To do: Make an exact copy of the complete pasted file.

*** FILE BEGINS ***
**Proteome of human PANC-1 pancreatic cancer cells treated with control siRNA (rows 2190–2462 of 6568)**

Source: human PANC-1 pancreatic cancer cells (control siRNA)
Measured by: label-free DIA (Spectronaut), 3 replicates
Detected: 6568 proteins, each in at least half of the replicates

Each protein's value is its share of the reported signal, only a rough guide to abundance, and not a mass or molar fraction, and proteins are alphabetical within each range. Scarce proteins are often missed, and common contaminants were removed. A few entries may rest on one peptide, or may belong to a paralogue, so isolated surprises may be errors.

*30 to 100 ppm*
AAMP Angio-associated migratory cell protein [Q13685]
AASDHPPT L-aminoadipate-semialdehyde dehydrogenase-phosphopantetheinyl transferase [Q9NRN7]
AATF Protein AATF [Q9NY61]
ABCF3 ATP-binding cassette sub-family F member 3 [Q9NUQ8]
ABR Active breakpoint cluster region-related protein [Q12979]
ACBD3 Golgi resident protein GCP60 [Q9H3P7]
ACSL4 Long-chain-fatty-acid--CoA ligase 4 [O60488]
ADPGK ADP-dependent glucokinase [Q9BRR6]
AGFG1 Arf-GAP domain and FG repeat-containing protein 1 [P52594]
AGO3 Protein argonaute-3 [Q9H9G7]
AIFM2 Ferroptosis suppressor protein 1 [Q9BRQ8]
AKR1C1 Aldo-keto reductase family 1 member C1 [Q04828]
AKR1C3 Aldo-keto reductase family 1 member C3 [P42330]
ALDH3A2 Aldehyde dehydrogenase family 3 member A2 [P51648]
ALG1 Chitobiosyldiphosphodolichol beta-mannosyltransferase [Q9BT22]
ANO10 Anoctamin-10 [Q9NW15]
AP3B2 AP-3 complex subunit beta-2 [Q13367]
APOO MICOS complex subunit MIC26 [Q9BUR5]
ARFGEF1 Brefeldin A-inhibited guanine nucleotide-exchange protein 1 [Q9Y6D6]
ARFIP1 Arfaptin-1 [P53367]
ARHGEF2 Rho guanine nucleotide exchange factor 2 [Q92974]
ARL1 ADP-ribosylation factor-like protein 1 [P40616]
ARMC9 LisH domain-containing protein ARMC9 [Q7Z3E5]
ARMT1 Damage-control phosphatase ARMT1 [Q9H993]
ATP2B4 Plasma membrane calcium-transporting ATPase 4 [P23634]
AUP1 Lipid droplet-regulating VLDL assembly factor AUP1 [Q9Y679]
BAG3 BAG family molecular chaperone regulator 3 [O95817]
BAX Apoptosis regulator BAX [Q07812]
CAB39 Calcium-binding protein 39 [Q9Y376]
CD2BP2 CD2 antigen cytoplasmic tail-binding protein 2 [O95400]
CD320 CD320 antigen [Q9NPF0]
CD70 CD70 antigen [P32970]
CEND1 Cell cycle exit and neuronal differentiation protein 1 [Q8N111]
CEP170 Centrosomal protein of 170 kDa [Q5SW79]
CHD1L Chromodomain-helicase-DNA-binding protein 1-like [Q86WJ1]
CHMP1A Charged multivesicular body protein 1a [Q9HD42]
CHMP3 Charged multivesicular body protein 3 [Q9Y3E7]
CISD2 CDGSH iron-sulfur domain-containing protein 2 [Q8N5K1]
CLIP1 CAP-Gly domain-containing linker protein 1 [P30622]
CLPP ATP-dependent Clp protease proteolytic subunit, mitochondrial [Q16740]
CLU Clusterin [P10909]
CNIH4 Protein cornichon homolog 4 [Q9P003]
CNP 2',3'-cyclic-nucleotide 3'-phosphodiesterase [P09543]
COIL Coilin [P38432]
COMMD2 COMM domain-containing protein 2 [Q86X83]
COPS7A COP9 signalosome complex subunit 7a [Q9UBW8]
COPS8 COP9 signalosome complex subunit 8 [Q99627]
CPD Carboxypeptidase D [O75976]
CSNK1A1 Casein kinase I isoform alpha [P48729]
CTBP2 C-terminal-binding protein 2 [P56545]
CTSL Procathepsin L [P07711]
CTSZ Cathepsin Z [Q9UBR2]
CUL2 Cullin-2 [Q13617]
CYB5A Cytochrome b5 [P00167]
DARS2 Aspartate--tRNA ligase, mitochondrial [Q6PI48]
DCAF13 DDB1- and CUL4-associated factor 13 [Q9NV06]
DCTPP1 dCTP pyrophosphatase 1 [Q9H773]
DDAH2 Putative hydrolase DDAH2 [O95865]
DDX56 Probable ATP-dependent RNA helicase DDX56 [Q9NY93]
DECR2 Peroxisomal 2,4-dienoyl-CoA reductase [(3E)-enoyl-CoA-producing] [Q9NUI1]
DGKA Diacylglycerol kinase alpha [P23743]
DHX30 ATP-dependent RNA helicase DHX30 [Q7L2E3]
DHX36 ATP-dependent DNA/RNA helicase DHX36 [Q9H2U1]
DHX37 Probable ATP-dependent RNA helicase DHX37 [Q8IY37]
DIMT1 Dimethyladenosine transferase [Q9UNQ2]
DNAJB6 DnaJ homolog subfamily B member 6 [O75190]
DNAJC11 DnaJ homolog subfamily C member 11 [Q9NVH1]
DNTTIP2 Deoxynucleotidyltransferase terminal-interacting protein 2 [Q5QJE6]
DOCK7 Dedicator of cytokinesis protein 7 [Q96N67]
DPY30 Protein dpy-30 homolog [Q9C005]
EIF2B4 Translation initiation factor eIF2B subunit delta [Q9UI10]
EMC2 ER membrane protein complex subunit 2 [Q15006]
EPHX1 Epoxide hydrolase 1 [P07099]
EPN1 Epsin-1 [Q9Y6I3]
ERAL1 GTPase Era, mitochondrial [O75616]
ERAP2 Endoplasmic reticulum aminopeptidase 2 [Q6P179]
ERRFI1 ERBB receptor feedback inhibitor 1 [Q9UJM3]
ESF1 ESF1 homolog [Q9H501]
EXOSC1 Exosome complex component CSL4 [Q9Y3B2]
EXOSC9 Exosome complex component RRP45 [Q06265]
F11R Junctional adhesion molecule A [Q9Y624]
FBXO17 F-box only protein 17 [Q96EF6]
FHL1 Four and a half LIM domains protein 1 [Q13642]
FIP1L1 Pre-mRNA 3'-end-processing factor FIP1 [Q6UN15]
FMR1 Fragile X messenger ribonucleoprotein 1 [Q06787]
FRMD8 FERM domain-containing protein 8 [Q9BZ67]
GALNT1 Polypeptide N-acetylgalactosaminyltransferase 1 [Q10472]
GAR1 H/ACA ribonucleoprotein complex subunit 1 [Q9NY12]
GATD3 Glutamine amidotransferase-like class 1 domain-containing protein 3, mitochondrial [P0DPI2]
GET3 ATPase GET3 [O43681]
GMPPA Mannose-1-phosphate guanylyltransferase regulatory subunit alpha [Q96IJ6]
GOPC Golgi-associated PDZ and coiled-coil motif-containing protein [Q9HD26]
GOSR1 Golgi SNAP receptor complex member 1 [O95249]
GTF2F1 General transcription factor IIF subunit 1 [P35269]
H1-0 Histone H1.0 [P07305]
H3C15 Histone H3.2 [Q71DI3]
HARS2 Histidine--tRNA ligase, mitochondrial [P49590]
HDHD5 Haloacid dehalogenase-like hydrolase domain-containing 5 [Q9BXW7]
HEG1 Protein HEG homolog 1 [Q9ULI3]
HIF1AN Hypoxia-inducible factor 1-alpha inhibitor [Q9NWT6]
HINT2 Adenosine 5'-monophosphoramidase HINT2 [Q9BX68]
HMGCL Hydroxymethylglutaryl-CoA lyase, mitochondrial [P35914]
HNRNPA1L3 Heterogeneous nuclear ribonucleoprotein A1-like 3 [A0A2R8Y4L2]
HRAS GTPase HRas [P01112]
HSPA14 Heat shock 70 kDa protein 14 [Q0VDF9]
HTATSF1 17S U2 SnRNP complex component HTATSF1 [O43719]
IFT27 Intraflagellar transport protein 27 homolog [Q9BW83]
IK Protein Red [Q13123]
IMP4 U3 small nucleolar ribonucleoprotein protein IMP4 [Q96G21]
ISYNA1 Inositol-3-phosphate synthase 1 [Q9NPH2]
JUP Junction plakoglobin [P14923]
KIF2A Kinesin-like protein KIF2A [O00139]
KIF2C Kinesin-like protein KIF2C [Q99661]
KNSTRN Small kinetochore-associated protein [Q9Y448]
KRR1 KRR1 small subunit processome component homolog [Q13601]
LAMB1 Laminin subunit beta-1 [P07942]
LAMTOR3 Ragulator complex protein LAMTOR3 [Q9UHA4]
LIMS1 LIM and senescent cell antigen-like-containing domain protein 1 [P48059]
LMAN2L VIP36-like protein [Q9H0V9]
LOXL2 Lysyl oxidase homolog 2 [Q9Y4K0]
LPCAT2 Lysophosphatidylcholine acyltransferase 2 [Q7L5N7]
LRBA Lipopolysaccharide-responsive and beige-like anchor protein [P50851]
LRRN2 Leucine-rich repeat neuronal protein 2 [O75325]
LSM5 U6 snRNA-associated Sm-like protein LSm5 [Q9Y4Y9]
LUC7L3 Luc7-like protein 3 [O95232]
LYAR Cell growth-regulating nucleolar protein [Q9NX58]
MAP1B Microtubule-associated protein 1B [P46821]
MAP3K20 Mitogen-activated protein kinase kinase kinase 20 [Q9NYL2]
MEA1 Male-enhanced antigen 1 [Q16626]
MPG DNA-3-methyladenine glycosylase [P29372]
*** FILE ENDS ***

**Proteome of human PANC-1 pancreatic cancer cells treated with control siRNA (rows 2190–2462 of 6568)**

Source: human PANC-1 pancreatic cancer cells (control siRNA)
Measured by: label-free DIA (Spectronaut), 3 replicates
Detected: 6568 proteins, each in at least half of the replicates

Each protein's value is its share of the reported signal, only a rough guide to abundance, and not a mass or molar fraction, and proteins are alphabetical within each range. Scarce proteins are often missed, and common contaminants were removed. A few entries may rest on one peptide, or may belong to a paralogue, so isolated surprises may be errors.

*30 to 100 ppm*
AAMP Angio-associated migratory cell protein [Q13685]
AASDHPPT L-aminoadipate-semialdehyde dehydrogenase-phosphopantetheinyl transferase [Q9NRN7]
AATF Protein AATF [Q9NY61]
ABCF3 ATP-binding cassette sub-family F member 3 [Q9NUQ8]
ABR Active breakpoint cluster region-related protein [Q12979]
ACBD3 Golgi resident protein GCP60 [Q9H3P7]
ACSL4 Long-chain-fatty-acid--CoA ligase 4 [O60488]
ADPGK ADP-dependent glucokinase [Q9BRR6]
AGFG1 Arf-GAP domain and FG repeat-containing protein 1 [P52594]
AGO3 Protein argonaute-3 [Q9H9G7]
AIFM2 Ferroptosis suppressor protein 1 [Q9BRQ8]
AKR1C1 Aldo-keto reductase family 1 member C1 [Q04828]
AKR1C3 Aldo-keto reductase family 1 member C3 [P42330]
ALDH3A2 Aldehyde dehydrogenase family 3 member A2 [P51648]
ALG1 Chitobiosyldiphosphodolichol beta-mannosyltransferase [Q9BT22]
ANO10 Anoctamin-10 [Q9NW15]
AP3B2 AP-3 complex subunit beta-2 [Q13367]
APOO MICOS complex subunit MIC26 [Q9BUR5]
ARFGEF1 Brefeldin A-inhibited guanine nucleotide-exchange protein 1 [Q9Y6D6]
ARFIP1 Arfaptin-1 [P53367]
ARHGEF2 Rho guanine nucleotide exchange factor 2 [Q92974]
ARL1 ADP-ribosylation factor-like protein 1 [P40616]
ARMC9 LisH domain-containing protein ARMC9 [Q7Z3E5]
ARMT1 Damage-control phosphatase ARMT1 [Q9H993]
ATP2B4 Plasma membrane calcium-transporting ATPase 4 [P23634]
AUP1 Lipid droplet-regulating VLDL assembly factor AUP1 [Q9Y679]
BAG3 BAG family molecular chaperone regulator 3 [O95817]
BAX Apoptosis regulator BAX [Q07812]
CAB39 Calcium-binding protein 39 [Q9Y376]
CD2BP2 CD2 antigen cytoplasmic tail-binding protein 2 [O95400]
CD320 CD320 antigen [Q9NPF0]
CD70 CD70 antigen [P32970]
CEND1 Cell cycle exit and neuronal differentiation protein 1 [Q8N111]
CEP170 Centrosomal protein of 170 kDa [Q5SW79]
CHD1L Chromodomain-helicase-DNA-binding protein 1-like [Q86WJ1]
CHMP1A Charged multivesicular body protein 1a [Q9HD42]
CHMP3 Charged multivesicular body protein 3 [Q9Y3E7]
CISD2 CDGSH iron-sulfur domain-containing protein 2 [Q8N5K1]
CLIP1 CAP-Gly domain-containing linker protein 1 [P30622]
CLPP ATP-dependent Clp protease proteolytic subunit, mitochondrial [Q16740]
CLU Clusterin [P10909]
CNIH4 Protein cornichon homolog 4 [Q9P003]
CNP 2',3'-cyclic-nucleotide 3'-phosphodiesterase [P09543]
COIL Coilin [P38432]
COMMD2 COMM domain-containing protein 2 [Q86X83]
COPS7A COP9 signalosome complex subunit 7a [Q9UBW8]
COPS8 COP9 signalosome complex subunit 8 [Q99627]
CPD Carboxypeptidase D [O75976]
CSNK1A1 Casein kinase I isoform alpha [P48729]
CTBP2 C-terminal-binding protein 2 [P56545]
CTSL Procathepsin L [P07711]
CTSZ Cathepsin Z [Q9UBR2]
CUL2 Cullin-2 [Q13617]
CYB5A Cytochrome b5 [P00167]
DARS2 Aspartate--tRNA ligase, mitochondrial [Q6PI48]
DCAF13 DDB1- and CUL4-associated factor 13 [Q9NV06]
DCTPP1 dCTP pyrophosphatase 1 [Q9H773]
DDAH2 Putative hydrolase DDAH2 [O95865]
DDX56 Probable ATP-dependent RNA helicase DDX56 [Q9NY93]
DECR2 Peroxisomal 2,4-dienoyl-CoA reductase [(3E)-enoyl-CoA-producing] [Q9NUI1]
DGKA Diacylglycerol kinase alpha [P23743]
DHX30 ATP-dependent RNA helicase DHX30 [Q7L2E3]
DHX36 ATP-dependent DNA/RNA helicase DHX36 [Q9H2U1]
DHX37 Probable ATP-dependent RNA helicase DHX37 [Q8IY37]
DIMT1 Dimethyladenosine transferase [Q9UNQ2]
DNAJB6 DnaJ homolog subfamily B member 6 [O75190]
DNAJC11 DnaJ homolog subfamily C member 11 [Q9NVH1]
DNTTIP2 Deoxynucleotidyltransferase terminal-interacting protein 2 [Q5QJE6]
DOCK7 Dedicator of cytokinesis protein 7 [Q96N67]
DPY30 Protein dpy-30 homolog [Q9C005]
EIF2B4 Translation initiation factor eIF2B subunit delta [Q9UI10]
EMC2 ER membrane protein complex subunit 2 [Q15006]
EPHX1 Epoxide hydrolase 1 [P07099]
EPN1 Epsin-1 [Q9Y6I3]
ERAL1 GTPase Era, mitochondrial [O75616]
ERAP2 Endoplasmic reticulum aminopeptidase 2 [Q6P179]
ERRFI1 ERBB receptor feedback inhibitor 1 [Q9UJM3]
ESF1 ESF1 homolog [Q9H501]
EXOSC1 Exosome complex component CSL4 [Q9Y3B2]
EXOSC9 Exosome complex component RRP45 [Q06265]
F11R Junctional adhesion molecule A [Q9Y624]
FBXO17 F-box only protein 17 [Q96EF6]
FHL1 Four and a half LIM domains protein 1 [Q13642]
FIP1L1 Pre-mRNA 3'-end-processing factor FIP1 [Q6UN15]
FMR1 Fragile X messenger ribonucleoprotein 1 [Q06787]
FRMD8 FERM domain-containing protein 8 [Q9BZ67]
GALNT1 Polypeptide N-acetylgalactosaminyltransferase 1 [Q10472]
GAR1 H/ACA ribonucleoprotein complex subunit 1 [Q9NY12]
GATD3 Glutamine amidotransferase-like class 1 domain-containing protein 3, mitochondrial [P0DPI2]
GET3 ATPase GET3 [O43681]
GMPPA Mannose-1-phosphate guanylyltransferase regulatory subunit alpha [Q96IJ6]
GOPC Golgi-associated PDZ and coiled-coil motif-containing protein [Q9HD26]
GOSR1 Golgi SNAP receptor complex member 1 [O95249]
GTF2F1 General transcription factor IIF subunit 1 [P35269]
H1-0 Histone H1.0 [P07305]
H3C15 Histone H3.2 [Q71DI3]
HARS2 Histidine--tRNA ligase, mitochondrial [P49590]
HDHD5 Haloacid dehalogenase-like hydrolase domain-containing 5 [Q9BXW7]
HEG1 Protein HEG homolog 1 [Q9ULI3]
HIF1AN Hypoxia-inducible factor 1-alpha inhibitor [Q9NWT6]
HINT2 Adenosine 5'-monophosphoramidase HINT2 [Q9BX68]
HMGCL Hydroxymethylglutaryl-CoA lyase, mitochondrial [P35914]
HNRNPA1L3 Heterogeneous nuclear ribonucleoprotein A1-like 3 [A0A2R8Y4L2]
HRAS GTPase HRas [P01112]
HSPA14 Heat shock 70 kDa protein 14 [Q0VDF9]
HTATSF1 17S U2 SnRNP complex component HTATSF1 [O43719]
IFT27 Intraflagellar transport protein 27 homolog [Q9BW83]
IK Protein Red [Q13123]
IMP4 U3 small nucleolar ribonucleoprotein protein IMP4 [Q96G21]
ISYNA1 Inositol-3-phosphate synthase 1 [Q9NPH2]
JUP Junction plakoglobin [P14923]
KIF2A Kinesin-like protein KIF2A [O00139]
KIF2C Kinesin-like protein KIF2C [Q99661]
KNSTRN Small kinetochore-associated protein [Q9Y448]
KRR1 KRR1 small subunit processome component homolog [Q13601]
LAMB1 Laminin subunit beta-1 [P07942]
LAMTOR3 Ragulator complex protein LAMTOR3 [Q9UHA4]
LIMS1 LIM and senescent cell antigen-like-containing domain protein 1 [P48059]
LMAN2L VIP36-like protein [Q9H0V9]
LOXL2 Lysyl oxidase homolog 2 [Q9Y4K0]
LPCAT2 Lysophosphatidylcholine acyltransferase 2 [Q7L5N7]
LRBA Lipopolysaccharide-responsive and beige-like anchor protein [P50851]
LRRN2 Leucine-rich repeat neuronal protein 2 [O75325]
LSM5 U6 snRNA-associated Sm-like protein LSm5 [Q9Y4Y9]
LUC7L3 Luc7-like protein 3 [O95232]
LYAR Cell growth-regulating nucleolar protein [Q9NX58]
MAP1B Microtubule-associated protein 1B [P46821]
MAP3K20 Mitogen-activated protein kinase kinase kinase 20 [Q9NYL2]
MEA1 Male-enhanced antigen 1 [Q16626]
MPG DNA-3-methyladenine glycosylase [P29372]